FRRB Project 1745126 - A thorough understanding of the molecular players causing rare complement-mediated glomerular diseases toward a personalized therapy

Name and Surname of PI

Caterina Mele

Project Acronym


Project ID


Host Institution

Istituto di Ricerche Farmacologiche Mario Negri IRCCS - Milan

Pathology of Interest

C3 glomerulopathy / Immune-complex-mediated membranoproliferative glomerulonephritis

Research Area

Rare Diseases / Nephrology

Project Start Date

1 April 2021

Project End Date

31 March 2024


€ 526.000,00

Type of Project



Immune-complex-mediated membranoproliferative glomerulonephritis (IC-MPGN) and C3 glomerulopathy (C3G) are chronic kidney diseases for which there is no specific therapy. About 40% of patients needs dialysis within 10 years from diagnosis. The average annual cost per patient on dialysis is approximately €34,000. This value, significant both in terms of quality of life and impact on healthcare system, suggests the need to develop alternative treatments able to significantly delay the use of dialysis. Genetic alterations leading to an abnormal activation of the complement system, a component of the immune system, have been identified in approximately 20% of IC-MPGN/C3G patients. However, the molecular mechanisms through which these alterations cause the disease are yet unknown in most cases.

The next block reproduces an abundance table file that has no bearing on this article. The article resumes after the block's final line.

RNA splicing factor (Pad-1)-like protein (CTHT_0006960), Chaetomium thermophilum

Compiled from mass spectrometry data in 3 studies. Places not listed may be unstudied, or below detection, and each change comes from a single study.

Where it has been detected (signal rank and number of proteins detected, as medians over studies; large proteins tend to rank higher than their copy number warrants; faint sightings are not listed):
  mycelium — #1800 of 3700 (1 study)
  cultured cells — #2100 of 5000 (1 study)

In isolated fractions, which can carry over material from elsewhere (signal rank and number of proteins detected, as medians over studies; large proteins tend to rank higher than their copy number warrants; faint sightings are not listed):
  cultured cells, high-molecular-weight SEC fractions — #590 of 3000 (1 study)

The aim of the UNEARTH project is to characterise the consequences on complement activation of the abnormalities identified in C3 and CFH-CFHR, the most frequently altered genes in IC-MPGN/C3G, and in IQGAP1, a new candidate gene we found altered in 6 patients. During the first 2 years, we obtained the recombinant C3 proteins and, as for CFH-CFHR hybrid proteins, evaluated their ability to modify the complement activation. We also evaluated the effects of the altered IQGAP1 protein in podocytes, the renal cells specialized in the blood filtration. We observed that abnormal IQGAP1 impacts on the podocyte cytoskeleton, a protein network that forms the cell scaffolding, and induces a deposition of complement on the surface of these cells when incubated with a serum sample. These results will characterise the pathogenetic mechanism underlying the disease in each patient, identifying the target molecule within the complement cascade and the suitable inhibitor among those in the clinical pipeline, in order to work towards developing personalised therapy and reducing the healthcare system costs.